It's the quickest way I can clarify my audience for this post.  (You may be my audience. You may not. But I figure you'd like to know that within the first few paragraphs.  I mean seriously, we're all limited with time).

This post is not for you if you don't like sex because your husband is basically a jerk.  In a variety of ways, he makes sex less than appealing at best and downright intolerable at worse.

If you are a husband who is not a jerk, don't worry -- I'm not stereotyping. Stay with me.

It's just that this is not my first rodeo and I know there are guys out there who have created the sexual problems in their marriages. They see nothing wrong with looking at porn or having affairs or belittling their wives or rarely taking a shower or being abusive. So on and so forth.

Maybe the wife has even pleaded with him to get help, but to no avail.

Needless to say, if as a wife this describes your situation, I understand why you have a difficult time cuddling up next to all that. You don't like sex and you have totally figured out why. And while I do have other posts that speak into this, this particular post today is not for you.

If, however, you are a wife who actually enjoys a fairly decent marriage, this post IS for you.

Your guy isn't a jerk.

In fact, you might say the opposite if asked by your gal friends or your neighbors or the random grocery store clerk. You'd willingly admit your man is the real deal.  Good man.  Good provider.  Good dad. Romantic. Attentive.

And yet. Here you are.

Still not overly interested in sex with him.

Do you not like sex? Have you figured out why?

It is a freakishly important question. Seriously, it is.

Because if you are willing to look closely at that question, unpack it in the most vulnerable of ways, get at the heart of your indifference and resistance, then there is much hope that you and your husband can build amazing intimacy together.

And amazing sexual intimacy is worth it.

Because here's the deal -- great sex in a marriage is never just about great sex.  Every married person who enjoys phenomenal sexual connection in their marriage will tell you this.

Nurtured sexual intimacy in marriage is particularly generous. Pay attention to it often and it will graciously open doors for you to an overall sense of "We are on the same team! Yeah us!"

If you do not like sex, you and your husband would benefit much if you can figure out why (and then do something about it, of course, but let's first focus on the figuring out why).

Now I know that you may not like sex for serious reasons from your past (past abuse, a skewed message of sex doled out by adults who raised you, your own struggles with promiscuity or pornography use, etc.)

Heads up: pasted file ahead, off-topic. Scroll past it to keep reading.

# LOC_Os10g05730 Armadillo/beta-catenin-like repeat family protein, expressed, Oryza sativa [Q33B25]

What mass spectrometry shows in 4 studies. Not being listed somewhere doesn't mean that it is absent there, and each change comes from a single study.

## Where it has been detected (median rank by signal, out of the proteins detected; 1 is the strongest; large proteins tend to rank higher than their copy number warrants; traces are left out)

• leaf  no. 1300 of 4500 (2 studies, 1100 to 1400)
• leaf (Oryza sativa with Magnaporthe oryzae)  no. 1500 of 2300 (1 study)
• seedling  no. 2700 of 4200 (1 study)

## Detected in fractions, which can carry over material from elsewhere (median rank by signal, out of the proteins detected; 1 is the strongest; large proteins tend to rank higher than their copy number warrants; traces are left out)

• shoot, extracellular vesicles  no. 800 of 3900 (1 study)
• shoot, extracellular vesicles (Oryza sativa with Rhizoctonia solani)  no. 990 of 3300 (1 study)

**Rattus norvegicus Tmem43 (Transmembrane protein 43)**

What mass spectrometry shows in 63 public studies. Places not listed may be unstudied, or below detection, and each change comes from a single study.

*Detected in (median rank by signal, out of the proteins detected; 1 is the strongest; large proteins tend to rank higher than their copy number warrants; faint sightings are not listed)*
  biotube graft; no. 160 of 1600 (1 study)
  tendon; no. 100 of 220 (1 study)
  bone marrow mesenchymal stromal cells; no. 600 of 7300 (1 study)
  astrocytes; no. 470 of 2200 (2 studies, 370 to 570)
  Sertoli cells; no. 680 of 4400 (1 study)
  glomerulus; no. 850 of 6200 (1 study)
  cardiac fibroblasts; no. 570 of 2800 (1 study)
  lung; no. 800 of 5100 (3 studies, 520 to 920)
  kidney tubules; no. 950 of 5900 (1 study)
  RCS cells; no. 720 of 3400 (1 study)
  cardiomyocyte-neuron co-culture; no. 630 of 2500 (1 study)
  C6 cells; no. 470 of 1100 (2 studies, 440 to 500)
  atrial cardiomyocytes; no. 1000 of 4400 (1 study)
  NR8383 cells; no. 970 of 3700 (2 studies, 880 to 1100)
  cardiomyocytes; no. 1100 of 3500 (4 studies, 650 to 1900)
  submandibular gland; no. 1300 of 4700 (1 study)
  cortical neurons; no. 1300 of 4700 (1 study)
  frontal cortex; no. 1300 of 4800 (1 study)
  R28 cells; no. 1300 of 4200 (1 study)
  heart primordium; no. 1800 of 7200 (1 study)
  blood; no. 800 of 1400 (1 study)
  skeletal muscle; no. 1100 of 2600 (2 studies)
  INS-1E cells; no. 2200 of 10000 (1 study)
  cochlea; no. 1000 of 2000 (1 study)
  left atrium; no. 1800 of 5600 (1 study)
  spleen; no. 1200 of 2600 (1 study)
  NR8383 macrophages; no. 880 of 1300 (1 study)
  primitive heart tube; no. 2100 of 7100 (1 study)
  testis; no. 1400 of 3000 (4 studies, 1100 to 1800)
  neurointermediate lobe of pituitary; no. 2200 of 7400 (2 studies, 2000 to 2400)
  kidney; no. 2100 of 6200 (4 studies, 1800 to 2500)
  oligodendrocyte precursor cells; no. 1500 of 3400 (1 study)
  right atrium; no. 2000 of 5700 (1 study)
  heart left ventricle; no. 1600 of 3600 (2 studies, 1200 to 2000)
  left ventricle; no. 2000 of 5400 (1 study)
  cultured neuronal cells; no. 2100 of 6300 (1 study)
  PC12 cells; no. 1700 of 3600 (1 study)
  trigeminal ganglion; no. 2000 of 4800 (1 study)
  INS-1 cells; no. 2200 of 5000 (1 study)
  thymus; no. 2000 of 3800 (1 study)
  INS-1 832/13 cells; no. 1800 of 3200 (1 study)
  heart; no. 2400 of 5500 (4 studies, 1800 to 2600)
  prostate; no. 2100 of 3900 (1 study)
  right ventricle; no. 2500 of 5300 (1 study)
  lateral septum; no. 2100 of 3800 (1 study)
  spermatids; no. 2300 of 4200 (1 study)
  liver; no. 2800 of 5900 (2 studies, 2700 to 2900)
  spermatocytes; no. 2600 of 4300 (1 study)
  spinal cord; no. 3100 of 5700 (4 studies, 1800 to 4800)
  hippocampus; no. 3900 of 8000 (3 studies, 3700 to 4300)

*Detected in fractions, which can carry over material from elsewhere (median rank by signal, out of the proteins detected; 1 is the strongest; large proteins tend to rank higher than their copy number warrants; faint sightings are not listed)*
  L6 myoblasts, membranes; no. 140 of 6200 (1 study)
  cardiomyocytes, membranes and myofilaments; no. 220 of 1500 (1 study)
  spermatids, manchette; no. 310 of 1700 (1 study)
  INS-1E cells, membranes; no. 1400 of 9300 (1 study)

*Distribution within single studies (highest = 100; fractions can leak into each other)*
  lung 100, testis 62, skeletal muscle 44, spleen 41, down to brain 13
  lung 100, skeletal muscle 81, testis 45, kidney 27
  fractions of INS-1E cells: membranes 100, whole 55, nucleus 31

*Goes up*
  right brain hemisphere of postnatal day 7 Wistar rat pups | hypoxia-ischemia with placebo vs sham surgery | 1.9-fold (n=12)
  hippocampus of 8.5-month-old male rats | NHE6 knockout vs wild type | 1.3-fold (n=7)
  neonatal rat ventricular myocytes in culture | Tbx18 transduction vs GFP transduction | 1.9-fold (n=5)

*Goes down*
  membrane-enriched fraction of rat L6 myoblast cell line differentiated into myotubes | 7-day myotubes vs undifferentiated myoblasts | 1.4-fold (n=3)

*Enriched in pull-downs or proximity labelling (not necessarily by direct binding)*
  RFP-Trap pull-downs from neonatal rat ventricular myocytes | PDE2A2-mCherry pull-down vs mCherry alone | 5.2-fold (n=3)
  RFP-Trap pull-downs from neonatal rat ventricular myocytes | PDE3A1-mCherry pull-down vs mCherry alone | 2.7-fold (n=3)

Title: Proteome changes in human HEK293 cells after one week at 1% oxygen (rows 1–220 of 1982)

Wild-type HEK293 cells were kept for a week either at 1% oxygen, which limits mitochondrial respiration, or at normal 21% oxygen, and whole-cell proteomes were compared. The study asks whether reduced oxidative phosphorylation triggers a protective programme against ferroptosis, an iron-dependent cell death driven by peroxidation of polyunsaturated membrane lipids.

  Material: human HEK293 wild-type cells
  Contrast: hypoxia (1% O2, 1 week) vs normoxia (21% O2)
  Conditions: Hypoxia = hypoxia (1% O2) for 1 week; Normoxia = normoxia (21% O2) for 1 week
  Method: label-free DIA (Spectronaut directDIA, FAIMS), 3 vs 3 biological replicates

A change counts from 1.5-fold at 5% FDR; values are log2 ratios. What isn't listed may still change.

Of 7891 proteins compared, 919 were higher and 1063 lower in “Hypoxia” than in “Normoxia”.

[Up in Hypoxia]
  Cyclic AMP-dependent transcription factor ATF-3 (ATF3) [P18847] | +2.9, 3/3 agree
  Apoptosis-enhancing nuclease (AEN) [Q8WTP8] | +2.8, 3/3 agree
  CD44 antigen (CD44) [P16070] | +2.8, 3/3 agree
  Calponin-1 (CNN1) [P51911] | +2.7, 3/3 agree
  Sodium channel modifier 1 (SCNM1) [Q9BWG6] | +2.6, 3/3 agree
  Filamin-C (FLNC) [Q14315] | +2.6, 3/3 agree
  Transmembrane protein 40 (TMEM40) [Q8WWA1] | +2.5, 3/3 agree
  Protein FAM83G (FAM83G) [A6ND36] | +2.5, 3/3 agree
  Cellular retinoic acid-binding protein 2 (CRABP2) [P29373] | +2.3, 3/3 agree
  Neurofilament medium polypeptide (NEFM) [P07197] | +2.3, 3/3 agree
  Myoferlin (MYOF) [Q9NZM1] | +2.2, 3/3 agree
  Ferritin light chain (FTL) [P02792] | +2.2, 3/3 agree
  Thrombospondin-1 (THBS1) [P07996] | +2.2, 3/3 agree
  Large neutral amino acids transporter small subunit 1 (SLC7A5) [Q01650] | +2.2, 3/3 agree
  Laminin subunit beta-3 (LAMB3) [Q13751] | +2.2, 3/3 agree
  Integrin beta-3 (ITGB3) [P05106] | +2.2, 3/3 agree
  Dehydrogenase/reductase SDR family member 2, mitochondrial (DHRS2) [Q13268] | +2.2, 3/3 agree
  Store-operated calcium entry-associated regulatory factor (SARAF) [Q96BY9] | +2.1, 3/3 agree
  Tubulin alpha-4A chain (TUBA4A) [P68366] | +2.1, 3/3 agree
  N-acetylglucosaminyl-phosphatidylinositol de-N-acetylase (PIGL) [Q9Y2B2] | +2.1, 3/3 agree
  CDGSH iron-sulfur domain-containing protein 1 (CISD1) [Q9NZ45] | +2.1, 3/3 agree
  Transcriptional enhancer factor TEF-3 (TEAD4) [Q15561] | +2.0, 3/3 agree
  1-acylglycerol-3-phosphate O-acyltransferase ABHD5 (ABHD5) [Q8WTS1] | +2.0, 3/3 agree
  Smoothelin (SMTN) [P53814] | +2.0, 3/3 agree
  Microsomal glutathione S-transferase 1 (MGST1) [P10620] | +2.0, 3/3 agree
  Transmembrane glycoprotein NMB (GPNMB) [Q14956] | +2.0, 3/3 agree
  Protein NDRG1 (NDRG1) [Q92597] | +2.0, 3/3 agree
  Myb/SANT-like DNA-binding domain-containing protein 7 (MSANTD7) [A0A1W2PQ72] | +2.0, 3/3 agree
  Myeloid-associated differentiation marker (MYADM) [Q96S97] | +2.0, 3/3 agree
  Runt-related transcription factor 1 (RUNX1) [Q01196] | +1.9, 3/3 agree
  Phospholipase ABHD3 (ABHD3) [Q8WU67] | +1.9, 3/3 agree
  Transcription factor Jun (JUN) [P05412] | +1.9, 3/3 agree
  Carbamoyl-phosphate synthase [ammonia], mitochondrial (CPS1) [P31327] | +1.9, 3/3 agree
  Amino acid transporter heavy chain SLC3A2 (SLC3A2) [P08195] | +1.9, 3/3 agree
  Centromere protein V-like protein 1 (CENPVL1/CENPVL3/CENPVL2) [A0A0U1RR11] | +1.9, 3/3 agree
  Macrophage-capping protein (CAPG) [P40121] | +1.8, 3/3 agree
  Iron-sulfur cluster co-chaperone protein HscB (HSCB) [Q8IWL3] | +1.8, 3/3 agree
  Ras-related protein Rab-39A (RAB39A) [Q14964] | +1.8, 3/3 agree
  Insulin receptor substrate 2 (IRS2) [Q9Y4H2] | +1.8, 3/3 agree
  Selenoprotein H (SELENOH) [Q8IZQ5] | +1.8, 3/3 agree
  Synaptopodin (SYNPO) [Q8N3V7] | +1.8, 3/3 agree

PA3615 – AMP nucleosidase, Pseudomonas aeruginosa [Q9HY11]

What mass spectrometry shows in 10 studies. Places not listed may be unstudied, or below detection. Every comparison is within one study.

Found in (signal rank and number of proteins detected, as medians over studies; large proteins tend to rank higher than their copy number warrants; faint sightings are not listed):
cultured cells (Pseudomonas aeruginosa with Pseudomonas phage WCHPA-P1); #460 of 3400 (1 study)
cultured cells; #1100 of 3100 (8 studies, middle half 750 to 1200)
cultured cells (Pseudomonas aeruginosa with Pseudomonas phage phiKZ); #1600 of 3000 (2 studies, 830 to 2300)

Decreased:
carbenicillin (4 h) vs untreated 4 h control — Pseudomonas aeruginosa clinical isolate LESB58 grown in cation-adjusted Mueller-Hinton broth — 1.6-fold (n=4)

OR maybe you don't like sex because you're not experiencing much pleasure (possibly no pleasure), and you have been timid in clueing your husband in on this.  Whenever you have sex, you're bored out of your mind (and have a mess to clean up afterwards, with not an ounce of orgasmic "wow" to show for it all).

OR maybe there's something wacky with your hormones or other physical issues and you don't like sex because you have no drive or sex is painful. Sure, some physical challenges are more involved than others, but many physical issues impacting sex can be resolved or at least improved with the right professional care.

Anyway, I don't know your reasons for not liking sex.  BUT I would bet my last dollar that you have an inkling of what may be going on.

You have an idea, right, of why you don't like sex?

My heart cry to you, one wife to another, is to figure that out.  Get real and humble with your man -- you know, that guy you love and do life with -- and say, "This is really hard for me to talk about.  But I think I know why sex is a struggle for me."

Then ask him to join you on the journey toward better sexual connection.

It's not going to happen over night.  But offer your heart and intention to it enough, and it will happen.

You'll wake up on the other side of this sexual frustration and drought and you'll both realize that you do have it in you to nurture amazing sexual intimacy in your marriage.

And you'll be glad you figured out the why.

Like super glad.  More glad than you are about all those Pinterest ideas and recipes on Tasty and TipHero.

Yes, more glad than all that.

Copyright 2016, Julie Sibert. Intimacy in Marriage Blog.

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Posted in marriage problems, orgasm, sexual intimacy, sexual intimacy struggles, sexual struggles, Uncategorized Tagged with: ,